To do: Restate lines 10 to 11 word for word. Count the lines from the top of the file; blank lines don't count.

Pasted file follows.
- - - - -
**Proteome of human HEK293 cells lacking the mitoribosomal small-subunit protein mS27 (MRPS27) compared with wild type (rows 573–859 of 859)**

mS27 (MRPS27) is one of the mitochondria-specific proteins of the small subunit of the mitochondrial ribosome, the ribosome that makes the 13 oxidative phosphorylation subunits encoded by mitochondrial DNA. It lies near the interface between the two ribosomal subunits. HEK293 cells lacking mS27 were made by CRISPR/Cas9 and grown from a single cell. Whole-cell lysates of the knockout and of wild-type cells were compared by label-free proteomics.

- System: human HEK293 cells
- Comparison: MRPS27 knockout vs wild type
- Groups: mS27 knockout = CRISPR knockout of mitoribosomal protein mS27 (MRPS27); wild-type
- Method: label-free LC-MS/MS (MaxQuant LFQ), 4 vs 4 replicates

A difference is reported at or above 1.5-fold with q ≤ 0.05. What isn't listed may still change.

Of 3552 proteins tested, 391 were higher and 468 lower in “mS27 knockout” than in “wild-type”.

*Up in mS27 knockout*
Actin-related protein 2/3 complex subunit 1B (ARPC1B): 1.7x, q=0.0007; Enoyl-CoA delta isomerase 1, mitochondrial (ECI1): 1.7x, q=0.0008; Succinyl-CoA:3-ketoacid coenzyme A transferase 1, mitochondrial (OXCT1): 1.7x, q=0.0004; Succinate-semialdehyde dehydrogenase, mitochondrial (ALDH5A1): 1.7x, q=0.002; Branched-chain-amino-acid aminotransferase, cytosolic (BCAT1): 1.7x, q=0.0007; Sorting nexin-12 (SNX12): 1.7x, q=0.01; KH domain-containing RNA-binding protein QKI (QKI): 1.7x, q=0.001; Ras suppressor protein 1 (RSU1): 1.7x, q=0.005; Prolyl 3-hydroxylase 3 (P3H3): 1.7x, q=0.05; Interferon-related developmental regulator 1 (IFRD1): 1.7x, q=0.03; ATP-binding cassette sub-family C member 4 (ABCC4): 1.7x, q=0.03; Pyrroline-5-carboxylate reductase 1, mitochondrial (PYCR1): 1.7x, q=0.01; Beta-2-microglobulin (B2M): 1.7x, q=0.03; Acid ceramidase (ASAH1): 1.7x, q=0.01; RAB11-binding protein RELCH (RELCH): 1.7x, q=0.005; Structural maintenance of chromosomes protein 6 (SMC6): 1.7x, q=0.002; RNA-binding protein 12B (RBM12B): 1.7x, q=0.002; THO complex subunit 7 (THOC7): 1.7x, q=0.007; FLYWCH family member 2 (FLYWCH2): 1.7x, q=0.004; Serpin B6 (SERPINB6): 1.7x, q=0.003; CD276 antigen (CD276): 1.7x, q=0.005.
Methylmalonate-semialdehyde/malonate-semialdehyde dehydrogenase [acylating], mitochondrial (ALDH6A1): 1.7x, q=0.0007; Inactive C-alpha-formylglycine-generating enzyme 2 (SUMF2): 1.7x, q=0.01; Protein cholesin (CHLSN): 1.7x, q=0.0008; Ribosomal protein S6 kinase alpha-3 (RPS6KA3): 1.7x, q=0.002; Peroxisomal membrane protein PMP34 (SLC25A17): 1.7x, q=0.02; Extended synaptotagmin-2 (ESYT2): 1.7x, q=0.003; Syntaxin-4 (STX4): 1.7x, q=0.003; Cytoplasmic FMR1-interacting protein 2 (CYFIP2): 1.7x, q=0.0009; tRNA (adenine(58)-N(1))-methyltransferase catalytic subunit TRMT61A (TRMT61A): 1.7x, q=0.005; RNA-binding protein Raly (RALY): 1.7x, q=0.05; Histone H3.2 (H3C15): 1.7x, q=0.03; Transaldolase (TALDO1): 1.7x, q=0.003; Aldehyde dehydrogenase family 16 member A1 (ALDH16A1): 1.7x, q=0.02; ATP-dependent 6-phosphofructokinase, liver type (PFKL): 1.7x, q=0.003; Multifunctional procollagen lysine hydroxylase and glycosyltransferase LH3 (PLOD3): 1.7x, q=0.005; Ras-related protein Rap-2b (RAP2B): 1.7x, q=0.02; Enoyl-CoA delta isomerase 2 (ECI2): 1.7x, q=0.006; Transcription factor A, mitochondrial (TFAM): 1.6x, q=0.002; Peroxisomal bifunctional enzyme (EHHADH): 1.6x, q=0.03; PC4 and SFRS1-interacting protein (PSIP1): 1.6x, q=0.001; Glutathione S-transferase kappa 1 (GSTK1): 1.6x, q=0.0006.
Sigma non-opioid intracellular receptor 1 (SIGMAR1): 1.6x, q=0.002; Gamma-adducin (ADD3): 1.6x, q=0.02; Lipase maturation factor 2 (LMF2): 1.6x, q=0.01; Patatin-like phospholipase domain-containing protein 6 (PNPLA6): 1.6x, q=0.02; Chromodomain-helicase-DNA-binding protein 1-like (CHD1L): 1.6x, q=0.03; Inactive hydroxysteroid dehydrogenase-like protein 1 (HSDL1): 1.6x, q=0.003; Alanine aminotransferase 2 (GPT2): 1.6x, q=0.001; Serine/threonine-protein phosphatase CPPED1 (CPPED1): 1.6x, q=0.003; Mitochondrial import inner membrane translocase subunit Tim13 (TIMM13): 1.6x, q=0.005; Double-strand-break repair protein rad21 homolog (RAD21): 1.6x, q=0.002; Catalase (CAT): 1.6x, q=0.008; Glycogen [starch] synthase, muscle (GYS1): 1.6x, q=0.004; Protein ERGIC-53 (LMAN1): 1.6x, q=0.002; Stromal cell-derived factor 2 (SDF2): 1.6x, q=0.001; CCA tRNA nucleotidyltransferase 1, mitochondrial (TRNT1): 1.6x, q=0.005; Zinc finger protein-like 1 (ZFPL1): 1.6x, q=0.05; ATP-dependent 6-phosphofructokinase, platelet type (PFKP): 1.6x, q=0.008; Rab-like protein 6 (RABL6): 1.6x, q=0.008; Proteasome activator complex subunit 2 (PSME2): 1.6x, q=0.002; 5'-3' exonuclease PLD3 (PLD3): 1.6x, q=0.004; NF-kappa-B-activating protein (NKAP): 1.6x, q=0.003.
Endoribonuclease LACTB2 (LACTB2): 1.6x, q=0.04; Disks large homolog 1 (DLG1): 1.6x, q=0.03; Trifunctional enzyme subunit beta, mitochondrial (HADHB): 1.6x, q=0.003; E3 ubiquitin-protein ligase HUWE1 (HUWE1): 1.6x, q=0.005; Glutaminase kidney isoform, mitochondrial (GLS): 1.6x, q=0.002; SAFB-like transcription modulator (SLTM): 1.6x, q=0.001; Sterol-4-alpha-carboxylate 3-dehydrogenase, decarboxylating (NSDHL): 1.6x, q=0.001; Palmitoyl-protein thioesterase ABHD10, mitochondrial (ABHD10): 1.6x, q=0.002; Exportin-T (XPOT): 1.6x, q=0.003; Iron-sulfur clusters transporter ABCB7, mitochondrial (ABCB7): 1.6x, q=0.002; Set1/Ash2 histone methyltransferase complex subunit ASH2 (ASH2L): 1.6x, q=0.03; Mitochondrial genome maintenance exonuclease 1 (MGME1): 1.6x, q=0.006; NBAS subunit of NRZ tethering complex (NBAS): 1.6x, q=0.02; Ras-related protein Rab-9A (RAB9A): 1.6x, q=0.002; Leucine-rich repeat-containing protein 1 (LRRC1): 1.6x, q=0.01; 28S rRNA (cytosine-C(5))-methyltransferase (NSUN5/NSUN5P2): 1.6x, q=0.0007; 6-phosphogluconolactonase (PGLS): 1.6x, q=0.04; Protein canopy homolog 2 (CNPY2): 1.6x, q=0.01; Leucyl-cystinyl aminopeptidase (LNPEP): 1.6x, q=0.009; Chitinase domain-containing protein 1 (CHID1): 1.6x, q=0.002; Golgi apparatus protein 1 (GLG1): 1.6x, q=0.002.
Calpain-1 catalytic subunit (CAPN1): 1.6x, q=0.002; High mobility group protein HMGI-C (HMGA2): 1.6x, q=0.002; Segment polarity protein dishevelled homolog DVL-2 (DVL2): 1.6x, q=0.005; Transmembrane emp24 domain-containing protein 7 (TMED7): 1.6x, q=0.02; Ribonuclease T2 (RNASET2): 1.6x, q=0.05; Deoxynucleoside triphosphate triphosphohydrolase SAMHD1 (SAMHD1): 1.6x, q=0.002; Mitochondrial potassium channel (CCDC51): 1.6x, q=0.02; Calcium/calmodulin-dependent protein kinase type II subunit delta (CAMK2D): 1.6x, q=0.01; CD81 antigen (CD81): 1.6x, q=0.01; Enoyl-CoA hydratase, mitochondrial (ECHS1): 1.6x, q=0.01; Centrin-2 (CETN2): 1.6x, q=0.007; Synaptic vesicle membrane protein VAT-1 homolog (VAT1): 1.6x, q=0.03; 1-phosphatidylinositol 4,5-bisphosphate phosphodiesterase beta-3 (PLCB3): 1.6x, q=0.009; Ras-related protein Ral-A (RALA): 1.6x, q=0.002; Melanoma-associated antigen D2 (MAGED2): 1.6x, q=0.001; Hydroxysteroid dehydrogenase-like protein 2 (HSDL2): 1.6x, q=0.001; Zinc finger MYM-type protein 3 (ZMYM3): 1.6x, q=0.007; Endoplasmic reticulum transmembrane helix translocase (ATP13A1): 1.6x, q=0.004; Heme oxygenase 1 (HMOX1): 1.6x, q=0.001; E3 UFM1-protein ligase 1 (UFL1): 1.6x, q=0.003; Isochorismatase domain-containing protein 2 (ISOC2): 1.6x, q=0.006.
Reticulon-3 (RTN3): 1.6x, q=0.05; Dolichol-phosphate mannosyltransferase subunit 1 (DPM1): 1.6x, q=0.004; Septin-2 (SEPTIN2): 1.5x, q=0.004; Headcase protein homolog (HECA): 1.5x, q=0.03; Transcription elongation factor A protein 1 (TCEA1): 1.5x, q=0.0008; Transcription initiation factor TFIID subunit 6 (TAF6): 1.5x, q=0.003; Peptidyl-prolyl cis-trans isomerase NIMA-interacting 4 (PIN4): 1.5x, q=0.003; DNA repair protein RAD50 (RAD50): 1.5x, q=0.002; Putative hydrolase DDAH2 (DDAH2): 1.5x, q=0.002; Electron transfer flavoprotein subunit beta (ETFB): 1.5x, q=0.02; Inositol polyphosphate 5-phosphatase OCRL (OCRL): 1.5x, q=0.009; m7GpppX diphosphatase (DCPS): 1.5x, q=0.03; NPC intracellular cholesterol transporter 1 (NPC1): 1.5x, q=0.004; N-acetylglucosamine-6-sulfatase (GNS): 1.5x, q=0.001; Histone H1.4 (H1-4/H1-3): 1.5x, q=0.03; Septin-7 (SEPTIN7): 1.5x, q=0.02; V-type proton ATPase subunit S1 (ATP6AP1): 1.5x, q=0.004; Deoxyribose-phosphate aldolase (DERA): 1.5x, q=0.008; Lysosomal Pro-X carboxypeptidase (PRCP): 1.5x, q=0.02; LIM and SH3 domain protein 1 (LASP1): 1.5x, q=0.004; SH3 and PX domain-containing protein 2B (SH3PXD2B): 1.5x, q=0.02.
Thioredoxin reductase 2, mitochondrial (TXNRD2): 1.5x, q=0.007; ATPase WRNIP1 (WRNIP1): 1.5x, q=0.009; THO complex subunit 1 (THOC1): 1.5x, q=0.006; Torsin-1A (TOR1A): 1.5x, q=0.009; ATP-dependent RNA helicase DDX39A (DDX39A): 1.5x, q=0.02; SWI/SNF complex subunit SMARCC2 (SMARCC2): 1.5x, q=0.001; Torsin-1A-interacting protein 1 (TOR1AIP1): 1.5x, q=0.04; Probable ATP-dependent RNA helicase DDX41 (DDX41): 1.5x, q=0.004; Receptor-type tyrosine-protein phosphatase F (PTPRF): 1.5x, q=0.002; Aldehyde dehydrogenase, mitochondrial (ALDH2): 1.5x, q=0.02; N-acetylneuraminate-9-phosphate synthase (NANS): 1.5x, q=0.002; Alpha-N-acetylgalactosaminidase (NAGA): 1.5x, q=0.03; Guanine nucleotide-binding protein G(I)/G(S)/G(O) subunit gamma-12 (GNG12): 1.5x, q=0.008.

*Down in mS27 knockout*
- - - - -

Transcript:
Actin-related protein 2/3 complex subunit 1B (ARPC1B): 1.7x, q=0.0007; Enoyl-CoA delta isomerase 1, mitochondrial (ECI1): 1.7x, q=0.0008; Succinyl-CoA:3-ketoacid coenzyme A transferase 1, mitochondrial (OXCT1): 1.7x, q=0.0004; Succinate-semialdehyde dehydrogenase, mitochondrial (ALDH5A1): 1.7x, q=0.002; Branched-chain-amino-acid aminotransferase, cytosolic (BCAT1): 1.7x, q=0.0007; Sorting nexin-12 (SNX12): 1.7x, q=0.01; KH domain-containing RNA-binding protein QKI (QKI): 1.7x, q=0.001; Ras suppressor protein 1 (RSU1): 1.7x, q=0.005; Prolyl 3-hydroxylase 3 (P3H3): 1.7x, q=0.05; Interferon-related developmental regulator 1 (IFRD1): 1.7x, q=0.03; ATP-binding cassette sub-family C member 4 (ABCC4): 1.7x, q=0.03; Pyrroline-5-carboxylate reductase 1, mitochondrial (PYCR1): 1.7x, q=0.01; Beta-2-microglobulin (B2M): 1.7x, q=0.03; Acid ceramidase (ASAH1): 1.7x, q=0.01; RAB11-binding protein RELCH (RELCH): 1.7x, q=0.005; Structural maintenance of chromosomes protein 6 (SMC6): 1.7x, q=0.002; RNA-binding protein 12B (RBM12B): 1.7x, q=0.002; THO complex subunit 7 (THOC7): 1.7x, q=0.007; FLYWCH family member 2 (FLYWCH2): 1.7x, q=0.004; Serpin B6 (SERPINB6): 1.7x, q=0.003; CD276 antigen (CD276): 1.7x, q=0.005.
Methylmalonate-semialdehyde/malonate-semialdehyde dehydrogenase [acylating], mitochondrial (ALDH6A1): 1.7x, q=0.0007; Inactive C-alpha-formylglycine-generating enzyme 2 (SUMF2): 1.7x, q=0.01; Protein cholesin (CHLSN): 1.7x, q=0.0008; Ribosomal protein S6 kinase alpha-3 (RPS6KA3): 1.7x, q=0.002; Peroxisomal membrane protein PMP34 (SLC25A17): 1.7x, q=0.02; Extended synaptotagmin-2 (ESYT2): 1.7x, q=0.003; Syntaxin-4 (STX4): 1.7x, q=0.003; Cytoplasmic FMR1-interacting protein 2 (CYFIP2): 1.7x, q=0.0009; tRNA (adenine(58)-N(1))-methyltransferase catalytic subunit TRMT61A (TRMT61A): 1.7x, q=0.005; RNA-binding protein Raly (RALY): 1.7x, q=0.05; Histone H3.2 (H3C15): 1.7x, q=0.03; Transaldolase (TALDO1): 1.7x, q=0.003; Aldehyde dehydrogenase family 16 member A1 (ALDH16A1): 1.7x, q=0.02; ATP-dependent 6-phosphofructokinase, liver type (PFKL): 1.7x, q=0.003; Multifunctional procollagen lysine hydroxylase and glycosyltransferase LH3 (PLOD3): 1.7x, q=0.005; Ras-related protein Rap-2b (RAP2B): 1.7x, q=0.02; Enoyl-CoA delta isomerase 2 (ECI2): 1.7x, q=0.006; Transcription factor A, mitochondrial (TFAM): 1.6x, q=0.002; Peroxisomal bifunctional enzyme (EHHADH): 1.6x, q=0.03; PC4 and SFRS1-interacting protein (PSIP1): 1.6x, q=0.001; Glutathione S-transferase kappa 1 (GSTK1): 1.6x, q=0.0006.